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MCN Fleet: It's touring time for the Diavel

Published: 06 June 2019

Updated: 20 May 2019

We'd been invited to a mate's wedding near Tenby and I could take the sensible option and travel with my hubby in the comfortable (and dry) car but with the Ducati Diavel 1260S sat in the garage, I see it as a chance to have a mini-riding holiday. Who doesn't love a mini-break, after all?

With wedding finery to transport, it's a great opportunity to put my recently fitted luggage to the test. Ducati have a full range of aftermarket parts for the Diavel and their touring specific kit, which comes with heated grips, panniers and screen, suit my style. At £1352.66 plus fitting, it’s not a cheap option but the quality of the products are definitely in keeping with the Diavel.

To fit the 18-litre panniers, the twin under-seat rear lights are removed and in their place a rack for the bags and a pillion rest, which incorporates a single rear light fitted. The expandable bags are locked to the rack but the bags themselves aren’t lockable, they have zip openers. They come with waterproof covers, which are definitely needed, as I discover to my annoyance, after I'm caught in a cloudburst.

The heated grips are wired in and operated via the left-hand switch gear, the TFT dash displays which of the three heat settings they're turned to. They come into their own on the journey home and clicked to medium heat setting help dry my gloves on the latter part of the trip.

I’ve fitted a tank bag (£244.52) and the heavy duty magnets keep the bag firmly in place, I’d initially obscured the clocks but after a bit of jigging about it's sorted. The large clear map pocket is the perfect size to stow my scribbled directions, the side pockets an ideal fit for my phone and purse and the main compartment will hold 14-litres, ample space for my weekend essentials.

 


 

Update 2

Published 20 May 2019

Pleased to meet you, how the Diavel are you?

I’m ever so slightly in awe and a little bit in love with the Ducati Diavel 1260S, having taken delivery a couple of weeks ago. I’ve commuted to work and ridden around 200 miles on a combination of town roads and motorway. I feel like I’m getting to know what I’ve now lovingly named "The Beast" a little better.

I must admit, I was slightly intimidated that first ride home: nerves, excitement, and a sharp biting point for the clutch made me stall. Deep breath, restart and I was away. I’ve ridden a combination of my Yamaha Xmax scooter and the triple-cylinder Yamaha Tracer 900GT, for the last twelve months, so the power delivery of the Diavel, weight and riding position feel decidedly different. Not bad, just different, and I definitely need to recalibrate my brain to consider the engine braking. I’d expected it in low gears and it’s not too fierce, but ease off the throttle at the top end of the box, it is switch like.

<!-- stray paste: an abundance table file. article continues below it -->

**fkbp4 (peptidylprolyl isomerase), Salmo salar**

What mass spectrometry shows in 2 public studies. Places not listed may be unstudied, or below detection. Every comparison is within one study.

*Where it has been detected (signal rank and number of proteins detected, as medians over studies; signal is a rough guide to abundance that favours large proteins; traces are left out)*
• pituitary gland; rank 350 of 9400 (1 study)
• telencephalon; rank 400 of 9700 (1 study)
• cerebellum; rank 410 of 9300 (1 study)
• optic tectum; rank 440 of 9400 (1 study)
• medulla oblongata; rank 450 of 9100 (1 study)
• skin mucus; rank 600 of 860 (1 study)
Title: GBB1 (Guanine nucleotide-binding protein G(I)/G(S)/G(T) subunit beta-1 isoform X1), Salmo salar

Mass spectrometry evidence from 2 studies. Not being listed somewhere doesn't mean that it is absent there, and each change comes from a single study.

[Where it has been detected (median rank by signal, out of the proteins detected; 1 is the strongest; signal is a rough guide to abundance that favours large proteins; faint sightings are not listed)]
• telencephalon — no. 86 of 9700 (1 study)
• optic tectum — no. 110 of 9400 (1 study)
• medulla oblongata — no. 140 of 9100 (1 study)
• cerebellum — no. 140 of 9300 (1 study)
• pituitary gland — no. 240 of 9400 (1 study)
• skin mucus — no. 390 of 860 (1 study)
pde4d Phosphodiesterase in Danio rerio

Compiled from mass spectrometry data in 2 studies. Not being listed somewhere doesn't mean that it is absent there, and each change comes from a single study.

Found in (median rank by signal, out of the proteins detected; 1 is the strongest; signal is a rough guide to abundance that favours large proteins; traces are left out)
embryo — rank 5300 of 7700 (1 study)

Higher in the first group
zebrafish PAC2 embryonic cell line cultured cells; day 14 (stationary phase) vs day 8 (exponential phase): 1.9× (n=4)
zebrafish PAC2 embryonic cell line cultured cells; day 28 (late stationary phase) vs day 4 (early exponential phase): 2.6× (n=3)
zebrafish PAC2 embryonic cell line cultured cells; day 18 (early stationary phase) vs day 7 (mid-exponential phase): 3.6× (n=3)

How many settings?!

The TFT dash looks fabulous, with a push of the ignition button I’m welcomed with the stylish Ducati logo, before it shows the full screen of the dash. I’ve got an ideal display for road riding - it shows riding mode, clock, rev counter, mph and fuel gauge. There are various displays to choose from depending on what type of ride I’m on.

With three riding modes to choose from, you’d think it would be simple to decide which to opt for, depending on the weather conditions and what I’m doing with the bike. Set to Touring mode, I thought that was all I’ve got to consider but as I scroll through the various menus, I realise each riding mode has five settings (ABS control, wheelie control, quick shifter, engine and traction control) and each of these with a choice of options, meaning there are a mind-boggling 1458 combinations for each mode! How on earth will ever know which best suits me? For now, I’ll stick with the factory settings and see how I get on.

To key or not to key, that is the question

I’m a fan of keyless technology - my car's got it, my scooter's got it and the Diavel sort of has it but not the whole hog. It’s a strange halfway house, it’s got keyless ignition but I need the key to fuel up. Be one thing or the other! If it’s fully keyless, then great, the key gets stowed in a pocket, have a button to open the fuel cap and you’re sorted. Or have a key in the dash, that opens the fuel tank but don’t be this strange mix. I suppose if that’s the only real issue so far, then I’ve not got much to complain about...


Update 1

Published 19 March 2019

From a weekend tour from Devil’s Bridge to Devil’s Punchbowl, to daily commutes and touring to Italy – I’m determined to see if there’s an angel lurking within Ducati’s 'Devil'.

With the help of the #ride5000miles Facebook group I’m also planning the best way to meet my 2019 mileage target.

Apart from all my Devil-named destinations, I’m determined to take it back to Bologna, too. It's 12 years since I last visited the Ducati factory and what better bike to return on?

Santa Pod is also calling to me, so I’m planning a Run What Ya Brung event to experience the thrills of the drag strip – and will also thunder along to a DGR ride dressed in my best bib and tucker, too. Why should the boys have all the fun?

Read the full Ducati Diavel 1260S review here

  • Key stats: • £19,895 • 159bhp • 95ftlb • 780mm seat • 244kg (kerb)
  • Rider: Alison Silcox (49, 5ft 10in, 81kg)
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